COLA-Gen: Active Learning Techniques for Automatic Code Generation of Benchmarks

Authors Maksim Berezov, Corinne Ancourt, Justyna Zawalska, Maryna Savchenko

Thumbnail PDF


  • Filesize: 0.76 MB
  • 14 pages

Document Identifiers

Author Details

Maksim Berezov
  • Mines Paris, PSL University, France
Corinne Ancourt
  • Mines Paris, PSL University, France
Justyna Zawalska
  • Mines Paris, PSL University, France
Maryna Savchenko
  • Mines Paris, PSL University, France


We want to thank Patryk Kiepas for productive discussion and ideas that helped this research to be finished.

Cite AsGet BibTex

Maksim Berezov, Corinne Ancourt, Justyna Zawalska, and Maryna Savchenko. COLA-Gen: Active Learning Techniques for Automatic Code Generation of Benchmarks. In 13th Workshop on Parallel Programming and Run-Time Management Techniques for Many-Core Architectures and 11th Workshop on Design Tools and Architectures for Multicore Embedded Computing Platforms (PARMA-DITAM 2022). Open Access Series in Informatics (OASIcs), Volume 100, pp. 3:1-3:14, Schloss Dagstuhl – Leibniz-Zentrum für Informatik (2022)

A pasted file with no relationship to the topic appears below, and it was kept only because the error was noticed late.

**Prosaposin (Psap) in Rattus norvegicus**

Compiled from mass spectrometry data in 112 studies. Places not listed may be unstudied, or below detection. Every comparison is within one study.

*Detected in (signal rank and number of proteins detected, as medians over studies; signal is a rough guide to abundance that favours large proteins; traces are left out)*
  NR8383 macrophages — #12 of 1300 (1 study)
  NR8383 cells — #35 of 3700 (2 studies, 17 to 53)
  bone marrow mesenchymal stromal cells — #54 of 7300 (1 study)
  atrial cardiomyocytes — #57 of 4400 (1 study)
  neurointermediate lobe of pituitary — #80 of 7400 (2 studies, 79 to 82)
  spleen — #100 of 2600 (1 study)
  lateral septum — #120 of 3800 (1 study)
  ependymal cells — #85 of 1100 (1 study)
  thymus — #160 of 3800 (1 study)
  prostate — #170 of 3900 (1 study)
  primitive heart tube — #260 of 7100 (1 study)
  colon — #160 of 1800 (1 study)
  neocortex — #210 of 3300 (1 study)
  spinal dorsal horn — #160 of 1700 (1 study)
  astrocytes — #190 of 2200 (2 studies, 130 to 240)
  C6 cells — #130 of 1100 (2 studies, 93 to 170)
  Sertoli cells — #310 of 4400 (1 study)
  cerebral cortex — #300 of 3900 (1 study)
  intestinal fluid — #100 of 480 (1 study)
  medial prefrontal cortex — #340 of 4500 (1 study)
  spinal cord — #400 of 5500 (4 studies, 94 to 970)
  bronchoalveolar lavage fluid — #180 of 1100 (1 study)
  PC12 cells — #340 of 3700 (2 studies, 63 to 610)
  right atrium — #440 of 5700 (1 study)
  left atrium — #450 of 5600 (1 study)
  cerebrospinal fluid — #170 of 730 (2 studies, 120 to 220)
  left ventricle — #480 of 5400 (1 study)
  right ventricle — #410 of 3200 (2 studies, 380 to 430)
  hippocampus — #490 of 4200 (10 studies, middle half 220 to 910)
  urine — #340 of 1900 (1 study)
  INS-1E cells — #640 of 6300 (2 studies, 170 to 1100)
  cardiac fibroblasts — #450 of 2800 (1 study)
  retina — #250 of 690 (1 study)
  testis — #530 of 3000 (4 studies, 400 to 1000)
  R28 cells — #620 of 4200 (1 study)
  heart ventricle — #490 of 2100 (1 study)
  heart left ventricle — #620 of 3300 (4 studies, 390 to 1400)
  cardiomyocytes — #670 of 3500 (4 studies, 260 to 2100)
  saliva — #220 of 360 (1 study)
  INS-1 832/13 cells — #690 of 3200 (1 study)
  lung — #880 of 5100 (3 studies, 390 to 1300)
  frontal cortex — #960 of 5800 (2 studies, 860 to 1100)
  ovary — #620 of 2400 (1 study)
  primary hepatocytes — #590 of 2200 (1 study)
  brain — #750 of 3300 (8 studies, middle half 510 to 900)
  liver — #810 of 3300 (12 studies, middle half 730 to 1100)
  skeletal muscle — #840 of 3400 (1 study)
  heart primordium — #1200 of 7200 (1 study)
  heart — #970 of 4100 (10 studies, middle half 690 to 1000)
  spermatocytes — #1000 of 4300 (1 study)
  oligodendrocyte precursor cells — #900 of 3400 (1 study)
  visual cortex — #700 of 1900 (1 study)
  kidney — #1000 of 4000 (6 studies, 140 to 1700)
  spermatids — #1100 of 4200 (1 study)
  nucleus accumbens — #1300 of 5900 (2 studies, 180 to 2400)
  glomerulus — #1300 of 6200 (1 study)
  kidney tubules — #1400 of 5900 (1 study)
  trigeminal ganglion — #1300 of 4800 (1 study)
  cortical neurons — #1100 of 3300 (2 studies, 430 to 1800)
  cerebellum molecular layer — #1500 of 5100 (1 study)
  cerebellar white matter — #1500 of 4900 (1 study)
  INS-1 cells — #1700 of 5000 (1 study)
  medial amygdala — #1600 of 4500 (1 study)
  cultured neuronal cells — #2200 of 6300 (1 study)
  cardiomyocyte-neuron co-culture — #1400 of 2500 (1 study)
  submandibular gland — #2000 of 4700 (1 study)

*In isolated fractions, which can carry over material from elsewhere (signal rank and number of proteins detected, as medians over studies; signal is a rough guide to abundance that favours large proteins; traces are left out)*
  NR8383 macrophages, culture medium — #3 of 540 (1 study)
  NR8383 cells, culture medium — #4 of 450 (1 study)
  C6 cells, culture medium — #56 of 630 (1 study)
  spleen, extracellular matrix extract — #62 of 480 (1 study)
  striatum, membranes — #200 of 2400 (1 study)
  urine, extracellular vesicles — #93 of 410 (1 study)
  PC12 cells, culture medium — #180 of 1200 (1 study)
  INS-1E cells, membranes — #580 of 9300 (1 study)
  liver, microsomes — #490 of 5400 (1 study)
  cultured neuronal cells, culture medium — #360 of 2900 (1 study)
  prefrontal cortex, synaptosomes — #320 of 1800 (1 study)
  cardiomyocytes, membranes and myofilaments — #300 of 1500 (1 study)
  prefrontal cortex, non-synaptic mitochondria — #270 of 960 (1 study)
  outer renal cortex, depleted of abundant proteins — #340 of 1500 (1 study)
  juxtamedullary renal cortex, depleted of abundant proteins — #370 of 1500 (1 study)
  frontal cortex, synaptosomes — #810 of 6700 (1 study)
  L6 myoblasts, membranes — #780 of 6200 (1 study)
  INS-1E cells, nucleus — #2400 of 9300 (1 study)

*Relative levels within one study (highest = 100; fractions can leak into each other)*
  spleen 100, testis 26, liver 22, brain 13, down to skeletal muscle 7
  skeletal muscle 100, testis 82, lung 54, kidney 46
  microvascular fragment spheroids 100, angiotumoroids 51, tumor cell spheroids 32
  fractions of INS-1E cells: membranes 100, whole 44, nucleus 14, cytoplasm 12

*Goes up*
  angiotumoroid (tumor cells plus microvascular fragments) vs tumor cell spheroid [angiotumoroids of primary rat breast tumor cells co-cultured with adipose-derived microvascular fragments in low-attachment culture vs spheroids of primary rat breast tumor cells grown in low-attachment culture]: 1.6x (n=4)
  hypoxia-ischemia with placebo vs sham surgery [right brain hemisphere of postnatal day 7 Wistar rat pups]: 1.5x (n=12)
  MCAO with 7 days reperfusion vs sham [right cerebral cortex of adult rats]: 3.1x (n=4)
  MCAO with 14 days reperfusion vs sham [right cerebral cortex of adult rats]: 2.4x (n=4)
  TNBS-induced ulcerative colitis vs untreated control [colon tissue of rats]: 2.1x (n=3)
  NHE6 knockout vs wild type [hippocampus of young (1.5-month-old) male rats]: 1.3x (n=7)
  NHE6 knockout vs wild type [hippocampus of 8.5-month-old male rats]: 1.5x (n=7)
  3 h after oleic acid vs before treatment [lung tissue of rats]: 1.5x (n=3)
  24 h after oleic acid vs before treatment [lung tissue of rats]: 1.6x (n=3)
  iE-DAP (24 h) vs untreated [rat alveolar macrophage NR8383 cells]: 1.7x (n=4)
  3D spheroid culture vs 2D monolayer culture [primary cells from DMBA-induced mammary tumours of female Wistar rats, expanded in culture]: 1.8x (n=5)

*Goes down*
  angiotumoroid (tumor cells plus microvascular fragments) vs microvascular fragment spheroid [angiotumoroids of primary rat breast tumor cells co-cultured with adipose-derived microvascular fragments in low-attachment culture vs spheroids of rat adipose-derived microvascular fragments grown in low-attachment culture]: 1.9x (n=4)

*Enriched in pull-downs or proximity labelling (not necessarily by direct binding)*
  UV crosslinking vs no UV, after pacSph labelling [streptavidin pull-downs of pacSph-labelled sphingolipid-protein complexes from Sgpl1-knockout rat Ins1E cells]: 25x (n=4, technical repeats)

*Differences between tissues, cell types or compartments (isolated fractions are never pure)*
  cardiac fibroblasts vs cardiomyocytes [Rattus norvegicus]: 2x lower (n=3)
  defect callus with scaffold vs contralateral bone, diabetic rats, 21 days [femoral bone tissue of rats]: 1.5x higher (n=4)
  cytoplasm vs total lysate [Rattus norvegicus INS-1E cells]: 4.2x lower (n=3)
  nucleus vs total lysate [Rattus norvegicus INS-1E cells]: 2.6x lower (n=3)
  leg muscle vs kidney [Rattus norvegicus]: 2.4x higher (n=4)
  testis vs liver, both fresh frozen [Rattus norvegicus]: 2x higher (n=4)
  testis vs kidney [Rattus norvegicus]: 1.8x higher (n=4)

Benchmarking is crucial in code optimization. It is required to have a set of programs that we consider representative to validate optimization techniques or evaluate predictive performance models. However, there is a shortage of available benchmarks for code optimization, more pronounced when using machine learning techniques. The problem lies in the number of programs for testing because these techniques are sensitive to the quality and quantity of data used for training. Our work aims to address these limitations. We present a methodology to efficiently generate benchmarks for the code optimization domain. It includes an automatic code generator, an associated DSL handling, the high-level specification of the desired code, and a smart strategy for extending the benchmark as needed. The strategy is based on Active Learning techniques and helps to generate the most representative data for our benchmark. We observed that Machine Learning models trained on our benchmark produce better quality predictions and converge faster. The optimization based on the Active Learning method achieved up to 15% more speed-up than the passive learning method using the same amount of data.

Subject Classification

ACM Subject Classification
  • Software and its engineering → Source code generation
  • Computing methodologies → Active learning settings